On the second day of being supported by Flo, the patient’s blood sugar was outside of the parameters set by their clinician and the patient was prompted to contact the Single Point of Access (SPA).  The patient phoned into SPA as requested and following which they were triaged and reviewed by a GP, and given antibiotics for a chest infection.

The patient continues to use Flo to monitor their diabetes.  The readings captured by Flo indicate when the patient has missed any doses of insulin, and when their blood sugars are outside of the acceptable parameters.  Importantly, this information is available to the patient’s Community Matron, which enables efficient review of the patient’s care management plan.

The outcome for this patient is that they are once again independent with their insulin administration, and the community nurses no longer have to phone the patient to prompt them to administer their insulin.  The patient continues to have support from the Community Matron and Diabetic Specialist Nurse, who find the patient’s reading captured by Flo is valuable in aiding their clinical decision making with regards to the patient’s ongoing care.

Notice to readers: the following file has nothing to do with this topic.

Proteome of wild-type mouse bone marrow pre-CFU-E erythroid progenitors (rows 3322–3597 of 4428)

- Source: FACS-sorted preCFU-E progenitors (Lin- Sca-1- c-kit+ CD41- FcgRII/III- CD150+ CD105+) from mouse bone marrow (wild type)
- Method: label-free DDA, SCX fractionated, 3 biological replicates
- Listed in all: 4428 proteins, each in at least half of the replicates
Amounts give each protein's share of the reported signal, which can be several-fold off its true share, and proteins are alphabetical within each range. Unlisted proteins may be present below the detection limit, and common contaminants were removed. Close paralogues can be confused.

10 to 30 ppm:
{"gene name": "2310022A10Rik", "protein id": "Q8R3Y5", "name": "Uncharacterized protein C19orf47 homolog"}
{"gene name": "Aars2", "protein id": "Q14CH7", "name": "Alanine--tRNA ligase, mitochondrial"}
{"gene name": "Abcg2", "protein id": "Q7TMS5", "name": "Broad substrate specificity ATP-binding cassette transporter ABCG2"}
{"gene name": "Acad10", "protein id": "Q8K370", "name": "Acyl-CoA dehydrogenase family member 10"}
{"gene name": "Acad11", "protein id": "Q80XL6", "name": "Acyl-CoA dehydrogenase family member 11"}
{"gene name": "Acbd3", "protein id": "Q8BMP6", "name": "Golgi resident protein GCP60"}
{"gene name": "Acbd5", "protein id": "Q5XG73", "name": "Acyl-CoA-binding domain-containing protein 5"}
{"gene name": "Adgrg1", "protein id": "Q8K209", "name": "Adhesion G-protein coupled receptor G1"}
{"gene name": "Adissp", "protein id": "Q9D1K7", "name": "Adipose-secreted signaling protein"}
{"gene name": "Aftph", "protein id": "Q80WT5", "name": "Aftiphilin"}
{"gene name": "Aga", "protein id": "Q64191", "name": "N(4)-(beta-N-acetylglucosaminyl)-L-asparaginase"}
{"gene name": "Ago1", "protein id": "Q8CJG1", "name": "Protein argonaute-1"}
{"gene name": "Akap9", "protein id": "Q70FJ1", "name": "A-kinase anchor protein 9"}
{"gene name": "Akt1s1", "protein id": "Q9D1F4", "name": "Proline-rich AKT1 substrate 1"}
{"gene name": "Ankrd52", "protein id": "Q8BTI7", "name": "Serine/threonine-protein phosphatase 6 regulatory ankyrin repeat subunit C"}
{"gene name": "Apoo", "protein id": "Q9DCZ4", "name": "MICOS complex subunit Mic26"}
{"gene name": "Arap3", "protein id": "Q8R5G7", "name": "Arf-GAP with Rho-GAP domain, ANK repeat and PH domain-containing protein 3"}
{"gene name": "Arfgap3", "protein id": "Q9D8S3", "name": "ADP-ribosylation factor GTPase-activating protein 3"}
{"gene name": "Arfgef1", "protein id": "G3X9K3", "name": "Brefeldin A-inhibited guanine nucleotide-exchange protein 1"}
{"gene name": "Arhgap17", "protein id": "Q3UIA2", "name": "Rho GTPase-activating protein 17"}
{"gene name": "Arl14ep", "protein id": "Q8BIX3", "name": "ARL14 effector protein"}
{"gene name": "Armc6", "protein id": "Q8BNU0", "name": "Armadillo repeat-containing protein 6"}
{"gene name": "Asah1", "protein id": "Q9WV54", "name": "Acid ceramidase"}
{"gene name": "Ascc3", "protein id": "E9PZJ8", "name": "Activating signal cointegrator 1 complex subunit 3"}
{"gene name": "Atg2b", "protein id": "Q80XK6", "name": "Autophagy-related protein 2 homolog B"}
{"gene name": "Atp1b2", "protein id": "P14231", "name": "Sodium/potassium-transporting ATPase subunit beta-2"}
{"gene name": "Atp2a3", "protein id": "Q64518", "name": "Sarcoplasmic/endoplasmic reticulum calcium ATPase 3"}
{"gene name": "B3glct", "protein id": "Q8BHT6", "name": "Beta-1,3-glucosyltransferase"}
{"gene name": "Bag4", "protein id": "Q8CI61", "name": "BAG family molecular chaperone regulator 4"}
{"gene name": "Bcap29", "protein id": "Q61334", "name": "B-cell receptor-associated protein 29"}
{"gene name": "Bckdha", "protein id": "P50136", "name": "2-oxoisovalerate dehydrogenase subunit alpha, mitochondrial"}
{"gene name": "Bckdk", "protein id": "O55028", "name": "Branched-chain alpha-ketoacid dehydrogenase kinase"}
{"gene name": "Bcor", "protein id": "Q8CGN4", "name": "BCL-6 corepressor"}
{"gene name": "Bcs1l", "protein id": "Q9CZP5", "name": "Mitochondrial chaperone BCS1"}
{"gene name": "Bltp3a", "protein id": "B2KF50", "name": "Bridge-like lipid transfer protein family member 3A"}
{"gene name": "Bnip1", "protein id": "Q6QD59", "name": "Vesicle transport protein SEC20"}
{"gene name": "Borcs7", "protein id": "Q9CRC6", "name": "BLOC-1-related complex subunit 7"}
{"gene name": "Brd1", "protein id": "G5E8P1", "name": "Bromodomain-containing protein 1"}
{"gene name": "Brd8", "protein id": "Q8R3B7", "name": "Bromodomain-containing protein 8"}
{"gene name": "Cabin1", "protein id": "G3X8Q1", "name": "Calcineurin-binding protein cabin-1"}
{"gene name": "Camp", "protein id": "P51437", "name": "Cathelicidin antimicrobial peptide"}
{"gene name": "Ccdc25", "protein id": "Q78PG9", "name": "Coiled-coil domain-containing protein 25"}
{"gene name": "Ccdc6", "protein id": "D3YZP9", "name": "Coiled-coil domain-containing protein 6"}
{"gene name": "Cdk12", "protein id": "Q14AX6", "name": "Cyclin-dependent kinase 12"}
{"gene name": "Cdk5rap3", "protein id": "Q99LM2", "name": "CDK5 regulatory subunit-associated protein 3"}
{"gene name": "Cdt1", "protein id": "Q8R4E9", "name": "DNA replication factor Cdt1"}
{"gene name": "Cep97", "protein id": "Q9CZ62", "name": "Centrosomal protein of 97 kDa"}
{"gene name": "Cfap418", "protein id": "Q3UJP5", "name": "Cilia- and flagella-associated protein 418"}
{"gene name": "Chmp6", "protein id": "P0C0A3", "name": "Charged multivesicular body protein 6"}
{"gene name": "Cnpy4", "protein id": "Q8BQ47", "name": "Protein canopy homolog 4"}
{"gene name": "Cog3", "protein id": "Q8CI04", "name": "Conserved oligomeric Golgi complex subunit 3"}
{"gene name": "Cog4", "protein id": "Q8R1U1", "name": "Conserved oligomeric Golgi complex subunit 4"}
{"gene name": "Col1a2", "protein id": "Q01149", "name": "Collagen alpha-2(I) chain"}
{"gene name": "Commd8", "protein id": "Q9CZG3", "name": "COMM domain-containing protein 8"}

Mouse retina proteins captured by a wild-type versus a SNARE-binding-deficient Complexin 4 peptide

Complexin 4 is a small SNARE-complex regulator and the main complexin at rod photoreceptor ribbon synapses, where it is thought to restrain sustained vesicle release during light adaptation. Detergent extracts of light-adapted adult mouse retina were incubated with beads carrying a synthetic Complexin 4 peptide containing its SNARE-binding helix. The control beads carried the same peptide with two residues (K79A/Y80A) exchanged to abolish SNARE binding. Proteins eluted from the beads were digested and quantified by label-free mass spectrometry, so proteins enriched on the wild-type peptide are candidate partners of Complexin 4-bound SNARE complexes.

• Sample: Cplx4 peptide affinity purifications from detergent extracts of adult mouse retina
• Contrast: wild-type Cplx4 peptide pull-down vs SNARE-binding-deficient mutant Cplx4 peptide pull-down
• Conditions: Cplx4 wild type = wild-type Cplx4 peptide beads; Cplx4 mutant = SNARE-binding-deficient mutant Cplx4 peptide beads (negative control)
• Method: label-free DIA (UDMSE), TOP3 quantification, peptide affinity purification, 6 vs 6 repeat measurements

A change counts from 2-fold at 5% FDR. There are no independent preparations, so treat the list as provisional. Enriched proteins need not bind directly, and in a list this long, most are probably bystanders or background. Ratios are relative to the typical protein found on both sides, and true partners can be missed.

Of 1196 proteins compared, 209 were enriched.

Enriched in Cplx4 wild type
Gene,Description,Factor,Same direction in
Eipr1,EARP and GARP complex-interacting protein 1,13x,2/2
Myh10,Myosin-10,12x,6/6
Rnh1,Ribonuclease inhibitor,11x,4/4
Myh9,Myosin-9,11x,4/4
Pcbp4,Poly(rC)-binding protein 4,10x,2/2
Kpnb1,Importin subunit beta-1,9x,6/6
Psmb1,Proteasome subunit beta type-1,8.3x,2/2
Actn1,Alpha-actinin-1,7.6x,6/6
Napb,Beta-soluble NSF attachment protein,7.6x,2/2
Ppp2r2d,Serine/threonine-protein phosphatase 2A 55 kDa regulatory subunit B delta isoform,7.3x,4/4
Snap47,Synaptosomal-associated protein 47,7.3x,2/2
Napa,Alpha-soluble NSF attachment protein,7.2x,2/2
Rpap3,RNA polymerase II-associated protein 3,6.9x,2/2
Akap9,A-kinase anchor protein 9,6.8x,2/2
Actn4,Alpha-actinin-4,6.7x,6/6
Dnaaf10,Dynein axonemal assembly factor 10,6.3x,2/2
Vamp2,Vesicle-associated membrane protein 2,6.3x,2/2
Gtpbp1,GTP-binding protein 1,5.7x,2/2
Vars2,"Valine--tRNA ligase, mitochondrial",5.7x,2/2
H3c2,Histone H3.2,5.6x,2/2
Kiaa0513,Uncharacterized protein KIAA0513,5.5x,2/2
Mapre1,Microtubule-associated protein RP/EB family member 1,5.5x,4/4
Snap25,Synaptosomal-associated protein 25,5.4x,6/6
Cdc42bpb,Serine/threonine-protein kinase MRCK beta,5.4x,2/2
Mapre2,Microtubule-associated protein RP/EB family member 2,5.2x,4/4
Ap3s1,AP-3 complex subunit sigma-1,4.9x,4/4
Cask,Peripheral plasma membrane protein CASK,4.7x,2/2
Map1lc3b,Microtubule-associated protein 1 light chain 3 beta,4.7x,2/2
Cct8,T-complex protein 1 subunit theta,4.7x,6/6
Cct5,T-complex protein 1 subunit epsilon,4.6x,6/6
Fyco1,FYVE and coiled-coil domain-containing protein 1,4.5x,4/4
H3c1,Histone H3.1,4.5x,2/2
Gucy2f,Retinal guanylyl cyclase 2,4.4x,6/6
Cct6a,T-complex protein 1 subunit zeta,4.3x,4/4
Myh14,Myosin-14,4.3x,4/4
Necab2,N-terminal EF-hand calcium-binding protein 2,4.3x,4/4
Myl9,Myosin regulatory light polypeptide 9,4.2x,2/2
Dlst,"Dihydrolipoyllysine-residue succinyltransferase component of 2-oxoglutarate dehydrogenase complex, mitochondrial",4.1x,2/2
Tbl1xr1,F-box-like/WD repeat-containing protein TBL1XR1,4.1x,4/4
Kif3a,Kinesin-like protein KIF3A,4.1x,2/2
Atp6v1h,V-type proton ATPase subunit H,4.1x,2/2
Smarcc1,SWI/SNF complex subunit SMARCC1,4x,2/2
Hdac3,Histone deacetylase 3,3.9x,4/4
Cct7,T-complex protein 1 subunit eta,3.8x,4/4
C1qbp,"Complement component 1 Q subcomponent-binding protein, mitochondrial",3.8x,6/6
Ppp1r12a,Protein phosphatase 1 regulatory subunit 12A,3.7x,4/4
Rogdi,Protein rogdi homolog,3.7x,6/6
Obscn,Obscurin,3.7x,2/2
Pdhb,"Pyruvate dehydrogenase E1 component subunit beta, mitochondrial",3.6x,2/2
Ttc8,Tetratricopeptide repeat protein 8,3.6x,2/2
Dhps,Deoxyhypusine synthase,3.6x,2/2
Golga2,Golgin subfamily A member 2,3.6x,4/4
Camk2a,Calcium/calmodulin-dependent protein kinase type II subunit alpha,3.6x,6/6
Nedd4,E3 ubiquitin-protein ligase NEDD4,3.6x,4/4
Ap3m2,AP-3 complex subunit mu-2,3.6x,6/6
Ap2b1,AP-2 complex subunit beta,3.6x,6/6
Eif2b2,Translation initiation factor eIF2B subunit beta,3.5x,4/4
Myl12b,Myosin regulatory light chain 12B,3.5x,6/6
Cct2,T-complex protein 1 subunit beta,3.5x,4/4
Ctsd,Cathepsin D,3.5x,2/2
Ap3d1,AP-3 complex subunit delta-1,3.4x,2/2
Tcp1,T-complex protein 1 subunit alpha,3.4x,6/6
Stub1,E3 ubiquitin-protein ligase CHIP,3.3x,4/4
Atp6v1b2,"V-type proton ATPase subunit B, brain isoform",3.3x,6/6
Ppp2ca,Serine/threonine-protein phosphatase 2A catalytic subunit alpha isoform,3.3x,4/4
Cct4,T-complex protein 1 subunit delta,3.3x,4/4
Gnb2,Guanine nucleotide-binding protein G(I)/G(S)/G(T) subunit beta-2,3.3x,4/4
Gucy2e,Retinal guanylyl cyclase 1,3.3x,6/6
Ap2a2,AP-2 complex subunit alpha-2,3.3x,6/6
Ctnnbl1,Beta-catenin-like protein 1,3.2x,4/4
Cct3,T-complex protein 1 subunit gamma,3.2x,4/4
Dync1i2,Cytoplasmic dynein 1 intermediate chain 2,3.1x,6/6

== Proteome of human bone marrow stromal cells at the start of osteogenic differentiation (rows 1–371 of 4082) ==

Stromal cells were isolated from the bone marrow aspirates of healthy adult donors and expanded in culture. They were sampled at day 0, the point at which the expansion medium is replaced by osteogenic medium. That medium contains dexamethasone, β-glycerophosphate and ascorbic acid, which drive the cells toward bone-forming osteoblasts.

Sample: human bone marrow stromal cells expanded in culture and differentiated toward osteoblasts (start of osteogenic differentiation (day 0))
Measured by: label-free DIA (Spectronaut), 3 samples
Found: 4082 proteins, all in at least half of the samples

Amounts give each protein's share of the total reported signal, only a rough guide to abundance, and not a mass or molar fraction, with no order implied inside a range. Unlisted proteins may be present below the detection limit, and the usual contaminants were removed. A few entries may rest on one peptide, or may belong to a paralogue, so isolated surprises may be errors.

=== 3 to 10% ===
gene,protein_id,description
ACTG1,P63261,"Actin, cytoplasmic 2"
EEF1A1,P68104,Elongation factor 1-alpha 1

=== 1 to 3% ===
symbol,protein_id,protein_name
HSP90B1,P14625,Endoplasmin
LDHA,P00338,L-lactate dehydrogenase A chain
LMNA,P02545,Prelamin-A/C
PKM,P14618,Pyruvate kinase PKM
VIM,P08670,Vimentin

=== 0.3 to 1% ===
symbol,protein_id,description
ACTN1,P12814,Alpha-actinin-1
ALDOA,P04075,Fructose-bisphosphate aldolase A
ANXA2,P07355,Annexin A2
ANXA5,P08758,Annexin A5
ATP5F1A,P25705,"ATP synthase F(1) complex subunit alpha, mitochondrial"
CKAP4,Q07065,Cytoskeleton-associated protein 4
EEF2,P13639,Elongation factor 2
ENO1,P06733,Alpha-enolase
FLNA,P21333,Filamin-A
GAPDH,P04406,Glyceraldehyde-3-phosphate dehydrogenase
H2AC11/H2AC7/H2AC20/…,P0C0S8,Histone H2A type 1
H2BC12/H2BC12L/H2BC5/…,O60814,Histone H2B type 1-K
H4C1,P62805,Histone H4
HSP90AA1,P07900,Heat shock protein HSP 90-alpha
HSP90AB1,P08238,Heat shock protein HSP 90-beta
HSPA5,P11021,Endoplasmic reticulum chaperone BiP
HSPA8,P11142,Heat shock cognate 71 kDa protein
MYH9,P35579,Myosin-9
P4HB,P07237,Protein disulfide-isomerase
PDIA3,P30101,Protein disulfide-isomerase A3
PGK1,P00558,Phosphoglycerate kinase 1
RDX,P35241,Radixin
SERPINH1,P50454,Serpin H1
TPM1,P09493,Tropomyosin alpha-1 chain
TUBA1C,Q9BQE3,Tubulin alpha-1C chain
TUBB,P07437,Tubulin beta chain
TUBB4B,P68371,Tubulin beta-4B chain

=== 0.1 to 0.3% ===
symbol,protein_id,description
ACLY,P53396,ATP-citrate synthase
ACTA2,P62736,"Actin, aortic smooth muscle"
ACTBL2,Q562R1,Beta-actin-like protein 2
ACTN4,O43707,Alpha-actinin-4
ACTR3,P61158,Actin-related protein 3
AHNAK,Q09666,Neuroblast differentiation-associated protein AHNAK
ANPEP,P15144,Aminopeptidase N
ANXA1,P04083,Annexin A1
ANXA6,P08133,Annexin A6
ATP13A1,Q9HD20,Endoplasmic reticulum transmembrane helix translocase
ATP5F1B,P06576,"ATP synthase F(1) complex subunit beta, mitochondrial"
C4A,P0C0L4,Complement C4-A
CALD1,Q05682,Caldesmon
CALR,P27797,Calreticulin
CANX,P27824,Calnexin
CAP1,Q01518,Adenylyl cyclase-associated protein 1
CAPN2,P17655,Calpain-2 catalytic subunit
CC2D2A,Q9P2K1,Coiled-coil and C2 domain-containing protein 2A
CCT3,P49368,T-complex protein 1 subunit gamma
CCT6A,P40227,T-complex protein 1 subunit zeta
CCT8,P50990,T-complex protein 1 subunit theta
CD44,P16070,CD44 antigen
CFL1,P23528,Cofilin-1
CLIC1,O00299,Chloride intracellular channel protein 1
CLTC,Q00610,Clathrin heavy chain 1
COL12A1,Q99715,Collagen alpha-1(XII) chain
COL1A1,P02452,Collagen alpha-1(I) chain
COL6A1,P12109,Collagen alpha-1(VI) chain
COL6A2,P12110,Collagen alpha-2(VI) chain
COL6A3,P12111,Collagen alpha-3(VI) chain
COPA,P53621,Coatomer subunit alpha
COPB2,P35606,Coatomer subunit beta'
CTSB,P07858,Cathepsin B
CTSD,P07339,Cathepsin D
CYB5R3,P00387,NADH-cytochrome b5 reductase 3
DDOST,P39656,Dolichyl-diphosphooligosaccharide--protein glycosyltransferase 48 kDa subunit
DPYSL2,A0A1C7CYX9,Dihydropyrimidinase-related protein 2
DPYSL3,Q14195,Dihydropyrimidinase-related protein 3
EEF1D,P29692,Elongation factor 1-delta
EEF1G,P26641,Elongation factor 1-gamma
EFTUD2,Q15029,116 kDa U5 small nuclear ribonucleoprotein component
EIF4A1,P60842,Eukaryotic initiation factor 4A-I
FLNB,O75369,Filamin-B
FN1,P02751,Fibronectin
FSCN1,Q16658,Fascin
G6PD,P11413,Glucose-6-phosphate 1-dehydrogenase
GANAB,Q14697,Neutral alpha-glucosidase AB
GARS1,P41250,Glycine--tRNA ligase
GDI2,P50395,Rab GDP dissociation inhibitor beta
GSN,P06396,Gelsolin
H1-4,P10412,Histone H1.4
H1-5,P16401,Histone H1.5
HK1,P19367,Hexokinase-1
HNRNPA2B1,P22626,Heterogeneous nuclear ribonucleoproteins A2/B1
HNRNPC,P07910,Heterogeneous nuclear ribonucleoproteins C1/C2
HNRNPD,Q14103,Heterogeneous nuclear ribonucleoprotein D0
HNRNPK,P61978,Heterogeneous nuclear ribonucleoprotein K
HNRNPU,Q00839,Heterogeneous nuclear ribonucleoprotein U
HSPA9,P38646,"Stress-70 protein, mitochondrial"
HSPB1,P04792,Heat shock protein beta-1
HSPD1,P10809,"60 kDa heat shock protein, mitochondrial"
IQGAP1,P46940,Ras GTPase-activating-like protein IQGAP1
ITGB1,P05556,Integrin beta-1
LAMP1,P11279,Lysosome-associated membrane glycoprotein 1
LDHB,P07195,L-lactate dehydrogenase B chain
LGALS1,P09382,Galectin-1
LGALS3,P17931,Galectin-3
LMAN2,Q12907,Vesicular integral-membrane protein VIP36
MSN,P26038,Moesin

CASE STUDY FOUR
A 65 year old patient with Type 1 Diabetes and ongoing mental health issues was finding it increasingly difficult to manage their diabetes.  In April 2016 the community nurses were phoning to prompt the patient to self-administer insulin and to take blood sugar readings.  The patient was then referred to the Florence Telehealth Team to help support them in monitoring their blood sugars regularly via Flo.

The patient’s blood sugars were erratic, with two admissions in the past 12 months for hyperglycaemia, as well as two paramedic calls for hypoglycaemia in the same time period.

The patient now uses Flo prompt and motivate them to monitor their blood sugar levels, as well as receiving regular support from the Community Matron.  The Community Matron is able to view the readings the patient sends to Flo, and then liaise with the Diabetic Specialist Nurse to inform the continuing management of the patient’s diabetes.

Flo has helped the patient to increase their independence, by prompting them to take their readings at times convenient to them.  Flo also enables the clinicians managing the patient’s care to view the readings regularly, allowing visits and phone calls to be better timed to meet the patient’s needs.  Flo supports both patients and clinicians with diabetes management by providing individualised, patient centred care.